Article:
Zoonotic diseases are diseases that can be transmitted from animals to humans and vice versa. The most common zoonoses in pets are parasitic diseases and children seem to be most susceptible. It is highly recommended that all pets have a fecal sample submitted at least once per year for parasite testing.

Roundworms and hookworms are very common parasites of dogs and cats. Virtually all puppies and kittens are infected with roundworm. When transmitted to humans these parasites can cause serious skin, organ, and ocular disease. Roundworms can be transmitted to humans via the fecal-oral route. The eggs hatch in the intestine and the larvae can then migrate to the liver, lungs, brain, eyes, or other organs. Hookworms are transmitted via skin contact with the eggs and can cause skin lesions. It is recommended that all puppies and kittens receive a series of dewormer.

Giardia is also a common intestinal parasite of dogs and cats. It is spread to humans via fecal-oral route and can cause severe, sometimes bloody diarrhea.

Both cats and dogs need to be microchipped. Cats often do not wear collars, and may not have any other form of ID. A recent study showed that less than 2% of cats without microchips were returned home. However, if a cat is microchipped, the return-to-owner rate is 20 times higher than if the cat was not microchipped.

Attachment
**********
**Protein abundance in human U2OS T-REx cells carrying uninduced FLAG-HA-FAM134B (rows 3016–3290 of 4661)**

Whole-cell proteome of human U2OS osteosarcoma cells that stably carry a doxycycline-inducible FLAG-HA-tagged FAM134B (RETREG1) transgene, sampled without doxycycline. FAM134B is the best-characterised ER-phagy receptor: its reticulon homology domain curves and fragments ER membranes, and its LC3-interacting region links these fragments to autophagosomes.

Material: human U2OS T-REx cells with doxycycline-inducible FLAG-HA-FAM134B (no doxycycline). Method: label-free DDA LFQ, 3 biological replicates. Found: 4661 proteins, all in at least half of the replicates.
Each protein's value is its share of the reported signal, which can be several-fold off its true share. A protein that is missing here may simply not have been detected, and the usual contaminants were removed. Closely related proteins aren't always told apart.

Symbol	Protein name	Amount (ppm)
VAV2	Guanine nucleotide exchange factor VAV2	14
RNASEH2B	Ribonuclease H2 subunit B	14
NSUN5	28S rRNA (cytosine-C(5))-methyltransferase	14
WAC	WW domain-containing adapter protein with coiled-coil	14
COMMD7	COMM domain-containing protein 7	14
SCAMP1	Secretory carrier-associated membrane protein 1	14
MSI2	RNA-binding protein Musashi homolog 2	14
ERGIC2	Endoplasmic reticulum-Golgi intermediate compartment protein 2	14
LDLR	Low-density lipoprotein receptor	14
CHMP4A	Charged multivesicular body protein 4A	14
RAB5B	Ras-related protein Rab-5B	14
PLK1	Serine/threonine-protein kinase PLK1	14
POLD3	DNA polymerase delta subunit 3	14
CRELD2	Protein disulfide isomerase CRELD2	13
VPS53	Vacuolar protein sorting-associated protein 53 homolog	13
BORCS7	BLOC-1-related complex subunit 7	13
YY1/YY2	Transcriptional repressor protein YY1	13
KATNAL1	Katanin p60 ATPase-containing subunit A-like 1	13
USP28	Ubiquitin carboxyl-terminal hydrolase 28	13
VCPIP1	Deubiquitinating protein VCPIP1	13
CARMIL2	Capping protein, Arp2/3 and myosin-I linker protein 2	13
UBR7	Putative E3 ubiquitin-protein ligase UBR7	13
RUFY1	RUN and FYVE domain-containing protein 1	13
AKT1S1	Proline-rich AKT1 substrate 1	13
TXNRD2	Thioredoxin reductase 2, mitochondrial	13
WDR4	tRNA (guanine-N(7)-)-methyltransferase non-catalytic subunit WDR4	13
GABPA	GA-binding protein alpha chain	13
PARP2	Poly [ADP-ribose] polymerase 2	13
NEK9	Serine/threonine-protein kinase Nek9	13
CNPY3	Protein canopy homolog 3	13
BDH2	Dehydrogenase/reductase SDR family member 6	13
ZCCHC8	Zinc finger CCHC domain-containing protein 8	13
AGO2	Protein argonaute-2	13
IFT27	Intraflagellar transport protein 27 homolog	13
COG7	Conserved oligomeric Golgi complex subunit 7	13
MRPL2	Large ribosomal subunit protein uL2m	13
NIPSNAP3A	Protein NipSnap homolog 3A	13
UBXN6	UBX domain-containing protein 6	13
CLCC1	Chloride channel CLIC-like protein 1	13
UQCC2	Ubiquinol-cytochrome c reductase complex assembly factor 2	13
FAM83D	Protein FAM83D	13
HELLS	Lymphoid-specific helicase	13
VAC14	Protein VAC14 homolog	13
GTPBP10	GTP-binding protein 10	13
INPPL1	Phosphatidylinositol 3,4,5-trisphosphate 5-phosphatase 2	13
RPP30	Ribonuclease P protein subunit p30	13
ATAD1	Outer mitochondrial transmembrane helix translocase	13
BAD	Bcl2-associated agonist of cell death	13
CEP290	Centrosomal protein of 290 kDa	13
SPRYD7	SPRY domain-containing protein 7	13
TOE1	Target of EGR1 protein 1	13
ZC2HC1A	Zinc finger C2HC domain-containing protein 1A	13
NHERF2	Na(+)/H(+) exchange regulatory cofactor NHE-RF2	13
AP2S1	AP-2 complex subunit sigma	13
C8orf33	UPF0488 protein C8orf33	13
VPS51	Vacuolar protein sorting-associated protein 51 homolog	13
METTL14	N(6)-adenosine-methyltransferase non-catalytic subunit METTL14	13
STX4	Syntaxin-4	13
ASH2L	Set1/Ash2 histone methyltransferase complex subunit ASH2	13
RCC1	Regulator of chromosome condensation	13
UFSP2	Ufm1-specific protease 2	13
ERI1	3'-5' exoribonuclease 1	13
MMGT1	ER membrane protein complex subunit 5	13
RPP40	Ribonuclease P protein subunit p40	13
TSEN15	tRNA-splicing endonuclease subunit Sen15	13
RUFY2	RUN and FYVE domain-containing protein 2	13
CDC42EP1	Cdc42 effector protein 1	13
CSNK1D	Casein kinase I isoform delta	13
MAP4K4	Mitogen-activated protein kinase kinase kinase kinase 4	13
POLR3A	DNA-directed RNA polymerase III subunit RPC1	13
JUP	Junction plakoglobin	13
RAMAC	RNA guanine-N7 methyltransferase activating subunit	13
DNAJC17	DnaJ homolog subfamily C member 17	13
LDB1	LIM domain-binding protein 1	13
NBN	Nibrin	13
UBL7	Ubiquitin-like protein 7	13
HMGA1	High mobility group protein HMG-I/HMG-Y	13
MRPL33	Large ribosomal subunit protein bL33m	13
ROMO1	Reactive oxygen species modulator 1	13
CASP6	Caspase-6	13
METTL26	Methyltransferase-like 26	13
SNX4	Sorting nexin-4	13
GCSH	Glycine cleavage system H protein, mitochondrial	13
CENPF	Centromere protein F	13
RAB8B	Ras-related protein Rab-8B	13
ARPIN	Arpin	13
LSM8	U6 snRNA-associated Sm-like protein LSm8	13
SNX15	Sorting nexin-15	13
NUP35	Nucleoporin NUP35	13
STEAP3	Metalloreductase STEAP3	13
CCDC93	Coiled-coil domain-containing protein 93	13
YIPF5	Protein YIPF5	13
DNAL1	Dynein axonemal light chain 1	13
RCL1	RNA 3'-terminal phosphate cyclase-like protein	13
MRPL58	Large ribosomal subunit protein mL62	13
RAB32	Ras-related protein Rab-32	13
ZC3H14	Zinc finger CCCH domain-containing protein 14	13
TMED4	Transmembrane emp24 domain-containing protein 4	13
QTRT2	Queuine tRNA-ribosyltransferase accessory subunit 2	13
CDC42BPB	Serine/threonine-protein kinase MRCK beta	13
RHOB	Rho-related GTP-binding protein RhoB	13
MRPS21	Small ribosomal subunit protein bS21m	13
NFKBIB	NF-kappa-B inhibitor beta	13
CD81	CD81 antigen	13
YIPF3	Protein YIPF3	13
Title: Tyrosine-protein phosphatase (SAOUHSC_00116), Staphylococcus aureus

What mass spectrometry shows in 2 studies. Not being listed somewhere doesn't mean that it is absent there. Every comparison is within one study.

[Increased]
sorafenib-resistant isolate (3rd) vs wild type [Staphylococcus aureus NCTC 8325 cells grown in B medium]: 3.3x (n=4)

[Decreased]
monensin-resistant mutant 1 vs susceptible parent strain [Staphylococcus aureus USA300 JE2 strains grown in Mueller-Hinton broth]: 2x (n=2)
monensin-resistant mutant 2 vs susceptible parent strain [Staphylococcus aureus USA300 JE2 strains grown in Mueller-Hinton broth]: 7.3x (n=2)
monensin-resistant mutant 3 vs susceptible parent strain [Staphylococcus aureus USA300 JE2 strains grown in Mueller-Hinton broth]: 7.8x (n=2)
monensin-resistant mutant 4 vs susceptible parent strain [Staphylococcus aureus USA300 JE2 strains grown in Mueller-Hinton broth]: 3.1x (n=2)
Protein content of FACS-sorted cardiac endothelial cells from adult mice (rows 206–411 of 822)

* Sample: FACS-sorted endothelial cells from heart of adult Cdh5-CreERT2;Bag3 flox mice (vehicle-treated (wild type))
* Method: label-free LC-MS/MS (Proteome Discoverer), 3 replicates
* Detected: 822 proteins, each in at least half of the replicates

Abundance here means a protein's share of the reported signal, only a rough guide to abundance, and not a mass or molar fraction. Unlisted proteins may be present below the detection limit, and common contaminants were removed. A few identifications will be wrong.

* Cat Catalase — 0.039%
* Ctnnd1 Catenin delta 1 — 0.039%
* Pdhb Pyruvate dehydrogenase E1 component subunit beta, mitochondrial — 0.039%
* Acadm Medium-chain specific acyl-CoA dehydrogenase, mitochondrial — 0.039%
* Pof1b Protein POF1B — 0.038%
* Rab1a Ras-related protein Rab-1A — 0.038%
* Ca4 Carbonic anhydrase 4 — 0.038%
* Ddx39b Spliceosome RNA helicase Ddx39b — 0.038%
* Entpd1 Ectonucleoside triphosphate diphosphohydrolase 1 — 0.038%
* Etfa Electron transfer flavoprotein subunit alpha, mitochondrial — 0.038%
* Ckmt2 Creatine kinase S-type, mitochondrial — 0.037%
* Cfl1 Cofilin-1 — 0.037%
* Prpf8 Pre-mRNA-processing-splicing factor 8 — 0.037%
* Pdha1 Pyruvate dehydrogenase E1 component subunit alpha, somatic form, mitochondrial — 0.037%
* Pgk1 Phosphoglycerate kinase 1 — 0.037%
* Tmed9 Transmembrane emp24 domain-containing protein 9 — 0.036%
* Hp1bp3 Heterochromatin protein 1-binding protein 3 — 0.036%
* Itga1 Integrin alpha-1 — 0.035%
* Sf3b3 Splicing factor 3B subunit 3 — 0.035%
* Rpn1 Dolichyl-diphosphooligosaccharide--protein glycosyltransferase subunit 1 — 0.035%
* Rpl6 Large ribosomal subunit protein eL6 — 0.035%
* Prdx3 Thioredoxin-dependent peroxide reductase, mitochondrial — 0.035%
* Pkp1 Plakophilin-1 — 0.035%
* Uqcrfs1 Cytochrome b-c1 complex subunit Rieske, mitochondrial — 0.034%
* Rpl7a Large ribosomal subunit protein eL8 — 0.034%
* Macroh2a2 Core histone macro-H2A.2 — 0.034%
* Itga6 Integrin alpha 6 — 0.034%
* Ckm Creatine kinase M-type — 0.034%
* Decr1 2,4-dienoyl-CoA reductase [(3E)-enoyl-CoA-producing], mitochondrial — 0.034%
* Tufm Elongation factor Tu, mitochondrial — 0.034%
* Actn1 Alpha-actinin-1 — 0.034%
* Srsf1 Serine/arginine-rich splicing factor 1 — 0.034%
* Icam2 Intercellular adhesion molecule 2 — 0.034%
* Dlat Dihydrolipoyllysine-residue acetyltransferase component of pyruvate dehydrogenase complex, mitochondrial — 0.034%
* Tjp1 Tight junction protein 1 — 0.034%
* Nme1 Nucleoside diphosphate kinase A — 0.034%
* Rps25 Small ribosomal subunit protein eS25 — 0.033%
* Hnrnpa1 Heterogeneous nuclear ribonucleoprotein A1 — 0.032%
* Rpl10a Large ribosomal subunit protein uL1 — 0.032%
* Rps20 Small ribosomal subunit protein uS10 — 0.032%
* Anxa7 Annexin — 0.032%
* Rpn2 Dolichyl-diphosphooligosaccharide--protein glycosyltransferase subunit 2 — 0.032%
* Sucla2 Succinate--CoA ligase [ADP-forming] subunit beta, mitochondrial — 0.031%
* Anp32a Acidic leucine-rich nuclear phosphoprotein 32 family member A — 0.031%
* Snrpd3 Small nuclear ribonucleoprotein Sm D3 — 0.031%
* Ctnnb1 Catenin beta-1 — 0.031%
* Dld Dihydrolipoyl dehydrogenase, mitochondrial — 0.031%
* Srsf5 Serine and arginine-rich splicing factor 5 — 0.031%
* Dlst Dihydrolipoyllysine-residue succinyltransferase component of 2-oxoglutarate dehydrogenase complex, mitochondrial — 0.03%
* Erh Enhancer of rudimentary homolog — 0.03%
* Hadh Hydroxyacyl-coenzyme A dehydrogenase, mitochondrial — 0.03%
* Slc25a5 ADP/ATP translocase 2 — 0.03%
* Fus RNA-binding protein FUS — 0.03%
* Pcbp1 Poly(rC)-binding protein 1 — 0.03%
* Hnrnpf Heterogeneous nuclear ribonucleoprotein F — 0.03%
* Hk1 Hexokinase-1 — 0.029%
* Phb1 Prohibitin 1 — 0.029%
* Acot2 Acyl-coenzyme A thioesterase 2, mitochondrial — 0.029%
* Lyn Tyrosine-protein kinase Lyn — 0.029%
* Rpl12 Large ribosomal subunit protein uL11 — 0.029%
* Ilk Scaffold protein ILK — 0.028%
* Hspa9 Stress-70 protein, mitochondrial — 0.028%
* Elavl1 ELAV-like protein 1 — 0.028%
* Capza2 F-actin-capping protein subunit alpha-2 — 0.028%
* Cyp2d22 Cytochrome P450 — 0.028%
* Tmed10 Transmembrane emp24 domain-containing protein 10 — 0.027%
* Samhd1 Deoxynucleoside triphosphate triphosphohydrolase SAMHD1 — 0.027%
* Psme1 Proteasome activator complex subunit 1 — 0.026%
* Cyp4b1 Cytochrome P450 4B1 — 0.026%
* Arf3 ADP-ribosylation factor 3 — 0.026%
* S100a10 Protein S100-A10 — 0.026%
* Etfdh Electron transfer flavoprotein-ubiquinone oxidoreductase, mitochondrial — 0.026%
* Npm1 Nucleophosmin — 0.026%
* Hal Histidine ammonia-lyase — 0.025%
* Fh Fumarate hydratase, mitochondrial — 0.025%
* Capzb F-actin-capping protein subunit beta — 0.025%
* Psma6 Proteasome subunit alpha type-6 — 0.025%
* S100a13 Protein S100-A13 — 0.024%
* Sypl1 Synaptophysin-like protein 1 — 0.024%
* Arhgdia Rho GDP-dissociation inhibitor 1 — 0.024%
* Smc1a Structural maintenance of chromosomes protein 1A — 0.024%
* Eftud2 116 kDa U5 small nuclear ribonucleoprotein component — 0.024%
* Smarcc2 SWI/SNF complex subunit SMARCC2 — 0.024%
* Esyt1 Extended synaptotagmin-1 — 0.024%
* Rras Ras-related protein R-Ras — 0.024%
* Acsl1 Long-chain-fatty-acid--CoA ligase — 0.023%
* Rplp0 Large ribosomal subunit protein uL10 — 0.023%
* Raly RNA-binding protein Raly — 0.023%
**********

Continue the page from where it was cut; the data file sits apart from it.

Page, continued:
It is a simple procedure. A veterinarian simply injects a microchip for pets, about the size of a grain of rice (12mm), beneath the surface of your pets skin between the shoulder blades. The process is similar to a routine shot, takes only a few seconds, and your pet will not react any more than he would to a vaccination. No anesthetic is required.

Learn to separate microchipping facts from fiction! Read our Microchipping Fact from Fiction.

Feline Pricing

1 Year Vaccines

Indoor Package – $37
Rabies, Distemper (FVRCP)

Outdoor Package – $60
Rabies, Distemper (FVRCP), Feline Leukemia

FeLV/FIC Combo Test – $30

Microchips – $30
Includes Registration

Deworming – By Weight

Toe Nail Trim
Adult Cats – $10 \ Kitten – $5

All Single Vaccines – $20

*To help keep our prices low, A ONE TIME, New Patient Fee of $15.00 is charged. All prices are subject to change & may be different at Community Vaccination Clinics.

Wellness Center Schedule

Preventive Care for Your Dog or Cat

Please call (734) 855-4077 to schedule your appointment today! View our calendar to see upcoming Wellness Center days/times and Community Vaccination Clinics near you.   This calendar is updated when dates are confirmed- check back often!